Friends of Kay Family Sent Back to S. Africa, Forced to Desecrate Shabbos

YERUSHALAYIM -
Travelers walk with their luggage in the Ben Gurion Airport on Sunday. (AP Photo/Ariel Schalit)

Several foreigners arriving from South Africa on Friday to pay nichum aveilim visits to the family of Eliyahu David Kay, Hy”d, were blocked from entering Israel, after the government introduced new measures to curb the spread of Omicron, the new COVID-19 variant.

The two, along with three others, had departed South Africa before the new restrictions banning foreign visitors from much of Africa into Israel were announced on Thursday night. All five, who were Jewish, were forced to leave on a flight on Friday that forced them to be mechallel Shabbos, despite pleading with officials to allow them to stay until after Shabbos was over, they told Walla news.

Mrs. Ilana Smith, a friend of Mrs. Dvorah Kay, said that the passengers were “treated like we were criminals. We asked questions and they shouted at us to not ask questions. I told them I couldn’t desecrate Shabbat and they told me I’d be arrested if I didn’t board the plane. I didn’t eat for 24 hours and for the first time in my life I was forced to desecrate Shabbat.”

Brian Blumnau, a friend of Kay’s brother, said that while he supported measures to save lives, “but we flew out [from South Africa] before the decision… I didn’t even know about the decision. As a Jew […] I’d expect leaders to hear us and not throw us out to board a plane on Leil Shabbat. A Jewish State shouldn’t do such a thing.”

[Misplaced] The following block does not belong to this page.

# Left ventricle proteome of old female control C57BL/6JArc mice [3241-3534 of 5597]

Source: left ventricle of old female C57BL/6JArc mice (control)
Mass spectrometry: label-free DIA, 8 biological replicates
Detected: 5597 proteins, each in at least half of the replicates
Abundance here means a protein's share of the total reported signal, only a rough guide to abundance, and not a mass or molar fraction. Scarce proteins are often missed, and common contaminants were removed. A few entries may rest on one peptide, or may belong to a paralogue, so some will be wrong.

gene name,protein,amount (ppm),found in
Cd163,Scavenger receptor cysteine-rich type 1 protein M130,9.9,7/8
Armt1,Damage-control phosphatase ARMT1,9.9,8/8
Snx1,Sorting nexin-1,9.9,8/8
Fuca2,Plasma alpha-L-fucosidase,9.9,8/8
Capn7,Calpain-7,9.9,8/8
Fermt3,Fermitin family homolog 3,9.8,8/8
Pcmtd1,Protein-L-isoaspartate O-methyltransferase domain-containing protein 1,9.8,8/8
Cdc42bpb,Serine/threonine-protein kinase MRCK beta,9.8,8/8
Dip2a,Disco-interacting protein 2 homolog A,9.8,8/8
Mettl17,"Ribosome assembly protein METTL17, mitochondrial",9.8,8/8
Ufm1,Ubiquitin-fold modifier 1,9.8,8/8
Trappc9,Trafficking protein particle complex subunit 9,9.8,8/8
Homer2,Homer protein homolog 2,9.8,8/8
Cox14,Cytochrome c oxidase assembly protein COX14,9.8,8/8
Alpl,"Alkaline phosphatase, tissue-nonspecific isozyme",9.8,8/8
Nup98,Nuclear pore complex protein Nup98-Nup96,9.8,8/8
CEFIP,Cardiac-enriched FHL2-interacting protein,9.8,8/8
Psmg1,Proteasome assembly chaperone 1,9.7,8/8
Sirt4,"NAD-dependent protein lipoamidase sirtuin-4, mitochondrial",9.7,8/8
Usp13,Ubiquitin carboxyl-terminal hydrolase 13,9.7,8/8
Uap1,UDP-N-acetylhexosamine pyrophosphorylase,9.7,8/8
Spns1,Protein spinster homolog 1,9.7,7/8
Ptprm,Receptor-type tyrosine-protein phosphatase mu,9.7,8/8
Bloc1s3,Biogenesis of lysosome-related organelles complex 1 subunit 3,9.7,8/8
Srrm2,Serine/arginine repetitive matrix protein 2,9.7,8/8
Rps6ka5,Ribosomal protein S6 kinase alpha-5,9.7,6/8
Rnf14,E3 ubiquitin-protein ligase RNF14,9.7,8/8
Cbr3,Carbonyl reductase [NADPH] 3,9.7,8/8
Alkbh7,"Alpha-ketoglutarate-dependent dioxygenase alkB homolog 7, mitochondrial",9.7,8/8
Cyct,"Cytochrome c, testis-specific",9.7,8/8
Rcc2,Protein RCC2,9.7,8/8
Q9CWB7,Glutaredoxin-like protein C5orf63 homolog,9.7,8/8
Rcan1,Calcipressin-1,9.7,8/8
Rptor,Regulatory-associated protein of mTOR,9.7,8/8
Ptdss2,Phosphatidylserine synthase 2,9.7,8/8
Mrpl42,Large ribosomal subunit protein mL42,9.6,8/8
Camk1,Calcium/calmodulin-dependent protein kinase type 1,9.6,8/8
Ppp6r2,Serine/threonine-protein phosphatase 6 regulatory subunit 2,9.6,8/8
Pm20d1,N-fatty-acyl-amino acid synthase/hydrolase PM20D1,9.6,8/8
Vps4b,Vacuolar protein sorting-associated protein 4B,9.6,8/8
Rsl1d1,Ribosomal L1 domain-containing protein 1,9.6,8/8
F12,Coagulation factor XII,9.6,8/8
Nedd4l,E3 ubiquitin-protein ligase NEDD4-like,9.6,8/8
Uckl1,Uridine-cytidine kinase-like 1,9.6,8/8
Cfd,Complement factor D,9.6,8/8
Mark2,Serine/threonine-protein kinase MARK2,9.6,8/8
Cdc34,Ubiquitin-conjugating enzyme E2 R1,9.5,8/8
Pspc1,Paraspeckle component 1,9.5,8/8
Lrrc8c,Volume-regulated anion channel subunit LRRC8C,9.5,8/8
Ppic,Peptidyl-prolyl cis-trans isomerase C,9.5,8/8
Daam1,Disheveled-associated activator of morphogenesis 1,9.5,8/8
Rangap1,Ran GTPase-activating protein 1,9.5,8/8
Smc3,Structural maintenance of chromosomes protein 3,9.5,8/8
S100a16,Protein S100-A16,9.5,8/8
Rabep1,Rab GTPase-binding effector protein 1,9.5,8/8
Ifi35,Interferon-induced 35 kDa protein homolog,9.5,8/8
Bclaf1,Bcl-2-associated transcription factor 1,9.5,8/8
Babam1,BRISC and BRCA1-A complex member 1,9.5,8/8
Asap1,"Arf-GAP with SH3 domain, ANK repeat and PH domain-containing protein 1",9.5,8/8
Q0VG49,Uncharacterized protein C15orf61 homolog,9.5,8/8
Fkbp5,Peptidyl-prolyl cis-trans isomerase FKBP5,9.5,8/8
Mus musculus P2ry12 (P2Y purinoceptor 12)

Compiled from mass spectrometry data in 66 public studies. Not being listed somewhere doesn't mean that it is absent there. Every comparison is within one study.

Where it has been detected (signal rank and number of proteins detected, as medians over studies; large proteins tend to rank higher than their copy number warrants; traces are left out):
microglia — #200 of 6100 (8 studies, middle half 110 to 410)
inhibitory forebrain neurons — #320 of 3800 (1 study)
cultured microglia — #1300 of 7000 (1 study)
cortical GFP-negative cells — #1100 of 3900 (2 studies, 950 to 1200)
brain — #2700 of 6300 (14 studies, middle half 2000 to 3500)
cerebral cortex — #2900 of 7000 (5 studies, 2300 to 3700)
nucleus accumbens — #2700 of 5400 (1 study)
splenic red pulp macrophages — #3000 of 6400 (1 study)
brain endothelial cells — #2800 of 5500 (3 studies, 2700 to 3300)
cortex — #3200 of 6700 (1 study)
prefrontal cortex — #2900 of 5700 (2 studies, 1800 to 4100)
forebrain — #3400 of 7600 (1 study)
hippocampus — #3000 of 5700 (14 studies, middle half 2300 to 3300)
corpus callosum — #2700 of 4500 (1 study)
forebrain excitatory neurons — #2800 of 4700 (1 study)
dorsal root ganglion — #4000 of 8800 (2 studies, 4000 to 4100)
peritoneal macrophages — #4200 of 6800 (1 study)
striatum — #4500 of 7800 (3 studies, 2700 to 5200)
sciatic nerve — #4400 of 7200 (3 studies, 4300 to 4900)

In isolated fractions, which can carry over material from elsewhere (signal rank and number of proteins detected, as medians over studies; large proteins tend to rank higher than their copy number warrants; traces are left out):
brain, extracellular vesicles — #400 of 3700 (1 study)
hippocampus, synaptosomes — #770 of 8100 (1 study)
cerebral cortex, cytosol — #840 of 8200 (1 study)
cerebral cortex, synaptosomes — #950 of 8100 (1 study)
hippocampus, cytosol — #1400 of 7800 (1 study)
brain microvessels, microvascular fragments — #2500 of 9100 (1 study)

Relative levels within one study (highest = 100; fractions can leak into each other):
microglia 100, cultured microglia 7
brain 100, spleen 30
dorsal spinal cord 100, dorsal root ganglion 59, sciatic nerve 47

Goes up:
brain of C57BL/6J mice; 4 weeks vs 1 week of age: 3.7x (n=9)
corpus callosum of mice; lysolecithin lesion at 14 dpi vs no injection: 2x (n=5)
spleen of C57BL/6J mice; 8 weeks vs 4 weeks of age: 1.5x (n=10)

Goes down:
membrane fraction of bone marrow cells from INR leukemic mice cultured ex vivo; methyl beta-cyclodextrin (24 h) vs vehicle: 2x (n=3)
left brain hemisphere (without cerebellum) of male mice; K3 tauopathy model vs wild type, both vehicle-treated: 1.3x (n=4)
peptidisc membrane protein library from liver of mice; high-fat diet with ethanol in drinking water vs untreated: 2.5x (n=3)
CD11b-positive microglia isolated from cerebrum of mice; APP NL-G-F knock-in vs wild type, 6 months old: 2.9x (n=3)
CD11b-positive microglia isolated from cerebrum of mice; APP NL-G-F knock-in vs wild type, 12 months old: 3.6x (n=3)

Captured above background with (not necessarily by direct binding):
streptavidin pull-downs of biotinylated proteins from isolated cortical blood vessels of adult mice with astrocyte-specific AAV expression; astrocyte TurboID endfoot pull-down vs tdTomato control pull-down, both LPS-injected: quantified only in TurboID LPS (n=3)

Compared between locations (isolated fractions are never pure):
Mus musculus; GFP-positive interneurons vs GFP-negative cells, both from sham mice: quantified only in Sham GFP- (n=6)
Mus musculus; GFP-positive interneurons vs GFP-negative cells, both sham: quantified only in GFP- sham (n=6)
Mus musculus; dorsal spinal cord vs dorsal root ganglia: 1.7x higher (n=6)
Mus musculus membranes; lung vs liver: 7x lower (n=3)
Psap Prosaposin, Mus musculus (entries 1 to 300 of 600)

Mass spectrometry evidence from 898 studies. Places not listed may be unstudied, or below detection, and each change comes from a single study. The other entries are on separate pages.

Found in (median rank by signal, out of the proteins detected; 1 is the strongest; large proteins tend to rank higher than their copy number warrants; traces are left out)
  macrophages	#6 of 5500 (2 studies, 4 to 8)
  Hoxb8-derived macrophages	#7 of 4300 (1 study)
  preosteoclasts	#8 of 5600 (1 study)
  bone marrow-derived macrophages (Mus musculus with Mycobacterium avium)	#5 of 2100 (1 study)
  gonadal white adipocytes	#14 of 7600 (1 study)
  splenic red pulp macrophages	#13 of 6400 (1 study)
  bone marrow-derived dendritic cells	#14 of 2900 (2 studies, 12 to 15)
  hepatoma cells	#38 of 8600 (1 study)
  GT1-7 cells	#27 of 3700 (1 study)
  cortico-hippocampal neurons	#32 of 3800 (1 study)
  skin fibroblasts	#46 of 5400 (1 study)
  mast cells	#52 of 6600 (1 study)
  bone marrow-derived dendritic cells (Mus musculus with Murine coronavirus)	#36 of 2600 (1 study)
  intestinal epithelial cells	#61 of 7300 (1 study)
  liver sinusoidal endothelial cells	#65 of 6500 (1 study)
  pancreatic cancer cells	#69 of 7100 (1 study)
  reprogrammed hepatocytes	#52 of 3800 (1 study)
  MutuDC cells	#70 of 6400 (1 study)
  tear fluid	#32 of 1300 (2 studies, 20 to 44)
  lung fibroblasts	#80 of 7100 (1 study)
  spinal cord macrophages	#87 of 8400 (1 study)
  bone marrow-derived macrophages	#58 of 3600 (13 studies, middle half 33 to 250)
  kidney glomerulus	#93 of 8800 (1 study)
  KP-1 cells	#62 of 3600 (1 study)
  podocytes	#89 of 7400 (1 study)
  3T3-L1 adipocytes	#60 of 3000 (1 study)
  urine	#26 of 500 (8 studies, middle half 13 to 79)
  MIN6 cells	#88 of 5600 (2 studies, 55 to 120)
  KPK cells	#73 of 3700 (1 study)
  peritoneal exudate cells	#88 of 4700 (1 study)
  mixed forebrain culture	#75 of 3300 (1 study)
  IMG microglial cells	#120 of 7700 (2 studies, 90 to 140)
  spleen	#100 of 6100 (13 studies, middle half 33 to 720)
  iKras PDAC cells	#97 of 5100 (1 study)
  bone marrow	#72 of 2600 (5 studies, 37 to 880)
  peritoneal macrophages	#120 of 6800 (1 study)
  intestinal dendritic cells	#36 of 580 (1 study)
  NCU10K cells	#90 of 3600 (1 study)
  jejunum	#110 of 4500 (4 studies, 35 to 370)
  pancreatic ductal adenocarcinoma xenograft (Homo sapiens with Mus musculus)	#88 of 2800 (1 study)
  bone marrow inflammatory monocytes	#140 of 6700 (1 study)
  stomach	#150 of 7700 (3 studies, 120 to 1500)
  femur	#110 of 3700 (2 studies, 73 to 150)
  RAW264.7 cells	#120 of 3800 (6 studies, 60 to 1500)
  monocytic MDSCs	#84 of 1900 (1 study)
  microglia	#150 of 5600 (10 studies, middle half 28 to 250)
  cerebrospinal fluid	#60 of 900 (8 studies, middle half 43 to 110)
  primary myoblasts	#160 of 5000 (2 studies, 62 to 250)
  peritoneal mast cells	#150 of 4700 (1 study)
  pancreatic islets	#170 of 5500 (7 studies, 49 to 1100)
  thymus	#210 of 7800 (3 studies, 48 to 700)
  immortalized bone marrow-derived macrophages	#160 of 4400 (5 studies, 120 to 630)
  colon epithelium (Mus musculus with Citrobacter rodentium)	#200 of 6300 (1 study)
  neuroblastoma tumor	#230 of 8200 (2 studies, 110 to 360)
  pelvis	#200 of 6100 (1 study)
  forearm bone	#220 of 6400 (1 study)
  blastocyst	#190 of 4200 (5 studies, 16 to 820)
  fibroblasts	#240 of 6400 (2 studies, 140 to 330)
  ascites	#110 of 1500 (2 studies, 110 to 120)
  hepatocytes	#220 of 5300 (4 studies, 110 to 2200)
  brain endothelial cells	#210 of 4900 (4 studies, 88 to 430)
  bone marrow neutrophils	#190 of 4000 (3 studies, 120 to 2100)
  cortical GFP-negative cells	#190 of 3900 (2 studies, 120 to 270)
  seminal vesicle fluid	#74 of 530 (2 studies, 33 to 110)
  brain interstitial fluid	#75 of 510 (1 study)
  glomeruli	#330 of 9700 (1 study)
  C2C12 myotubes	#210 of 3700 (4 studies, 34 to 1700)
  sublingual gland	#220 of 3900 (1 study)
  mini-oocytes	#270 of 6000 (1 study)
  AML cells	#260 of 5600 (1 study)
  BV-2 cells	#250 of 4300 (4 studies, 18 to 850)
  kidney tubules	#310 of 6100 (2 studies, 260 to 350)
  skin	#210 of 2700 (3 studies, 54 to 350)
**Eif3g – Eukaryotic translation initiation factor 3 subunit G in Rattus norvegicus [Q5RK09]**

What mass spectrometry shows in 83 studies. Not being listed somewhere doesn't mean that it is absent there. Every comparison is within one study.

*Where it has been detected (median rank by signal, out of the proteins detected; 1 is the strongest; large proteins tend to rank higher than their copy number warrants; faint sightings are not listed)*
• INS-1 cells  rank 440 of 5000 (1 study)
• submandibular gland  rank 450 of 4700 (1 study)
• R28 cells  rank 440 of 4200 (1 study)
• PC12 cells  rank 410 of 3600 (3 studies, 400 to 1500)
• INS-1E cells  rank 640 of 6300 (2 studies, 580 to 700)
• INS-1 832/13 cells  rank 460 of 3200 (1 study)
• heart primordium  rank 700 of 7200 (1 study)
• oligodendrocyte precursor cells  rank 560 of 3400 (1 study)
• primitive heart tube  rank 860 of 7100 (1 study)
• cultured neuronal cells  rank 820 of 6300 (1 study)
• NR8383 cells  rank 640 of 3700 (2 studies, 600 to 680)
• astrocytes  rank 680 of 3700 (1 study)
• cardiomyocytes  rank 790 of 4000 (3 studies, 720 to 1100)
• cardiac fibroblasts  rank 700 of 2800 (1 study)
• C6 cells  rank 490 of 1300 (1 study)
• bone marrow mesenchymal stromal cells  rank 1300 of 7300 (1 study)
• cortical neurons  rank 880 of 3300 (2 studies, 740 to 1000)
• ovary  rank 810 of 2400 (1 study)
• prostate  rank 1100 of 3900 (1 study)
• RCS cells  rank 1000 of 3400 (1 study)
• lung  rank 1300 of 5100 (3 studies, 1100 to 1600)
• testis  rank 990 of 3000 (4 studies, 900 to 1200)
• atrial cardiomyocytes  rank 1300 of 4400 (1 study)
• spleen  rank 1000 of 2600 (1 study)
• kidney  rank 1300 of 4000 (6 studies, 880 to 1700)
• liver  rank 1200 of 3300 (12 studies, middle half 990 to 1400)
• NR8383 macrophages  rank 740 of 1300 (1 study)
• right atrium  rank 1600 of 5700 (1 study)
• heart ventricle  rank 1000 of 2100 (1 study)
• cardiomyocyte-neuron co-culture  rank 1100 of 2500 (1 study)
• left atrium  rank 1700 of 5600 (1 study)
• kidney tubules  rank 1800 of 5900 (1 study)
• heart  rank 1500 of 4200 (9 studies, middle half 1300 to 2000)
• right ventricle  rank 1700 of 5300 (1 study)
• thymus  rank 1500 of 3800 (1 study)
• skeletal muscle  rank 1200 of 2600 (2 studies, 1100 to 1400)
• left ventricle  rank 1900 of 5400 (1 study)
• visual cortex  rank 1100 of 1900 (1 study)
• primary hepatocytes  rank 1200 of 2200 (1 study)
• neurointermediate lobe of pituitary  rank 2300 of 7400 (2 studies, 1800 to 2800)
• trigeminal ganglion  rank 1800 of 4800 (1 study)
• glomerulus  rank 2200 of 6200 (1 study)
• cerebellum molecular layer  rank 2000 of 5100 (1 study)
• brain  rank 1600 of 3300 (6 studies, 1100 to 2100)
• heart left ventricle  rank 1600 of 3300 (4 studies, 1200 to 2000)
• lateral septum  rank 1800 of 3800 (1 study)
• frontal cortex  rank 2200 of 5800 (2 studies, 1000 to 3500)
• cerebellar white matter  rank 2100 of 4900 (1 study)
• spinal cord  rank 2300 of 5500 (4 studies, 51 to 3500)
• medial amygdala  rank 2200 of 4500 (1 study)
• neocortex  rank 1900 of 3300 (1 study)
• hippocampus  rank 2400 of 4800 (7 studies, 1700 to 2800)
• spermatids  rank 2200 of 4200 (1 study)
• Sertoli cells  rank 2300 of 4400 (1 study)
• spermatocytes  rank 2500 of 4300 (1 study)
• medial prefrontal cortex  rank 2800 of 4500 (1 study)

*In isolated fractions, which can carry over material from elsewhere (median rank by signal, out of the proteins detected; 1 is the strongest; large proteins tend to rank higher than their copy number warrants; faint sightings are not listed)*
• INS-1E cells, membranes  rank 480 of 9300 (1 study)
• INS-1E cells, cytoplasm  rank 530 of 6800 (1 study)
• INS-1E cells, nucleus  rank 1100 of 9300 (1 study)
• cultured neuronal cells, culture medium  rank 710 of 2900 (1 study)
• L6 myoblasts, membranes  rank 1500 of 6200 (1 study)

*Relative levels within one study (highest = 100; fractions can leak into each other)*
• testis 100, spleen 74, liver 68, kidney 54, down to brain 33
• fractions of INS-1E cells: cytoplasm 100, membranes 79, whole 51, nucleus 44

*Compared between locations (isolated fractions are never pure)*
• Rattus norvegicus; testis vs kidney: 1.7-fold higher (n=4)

On Thursday night the government banned arrivals from several African nations in an attempt to prevent the spread in Israel of the Omicron variant of the coronavirus. On Motzoei Shabbos it banned virtually all foreigners for a period of two weeks as it assesses the threat posed by the new strain.

Meanwhile, the Kay family is expected to get up Sunday from the shivah. The family has expressed displeasure in recent days over Prime Minister Naftali Bennett’s refusal to visit them during the shivah.

An acquaintance of the family said that “it hurt them a lot, they asked again and again – how could it be. They said that in South Africa the president would come to such an event. Bennett had enough time to take his son to get vaccinated but on the way from Yerushalayim to Ra’anana he did not have time to come in for a few minutes.

“I do not know his schedule, but it’s really weird and unusual.”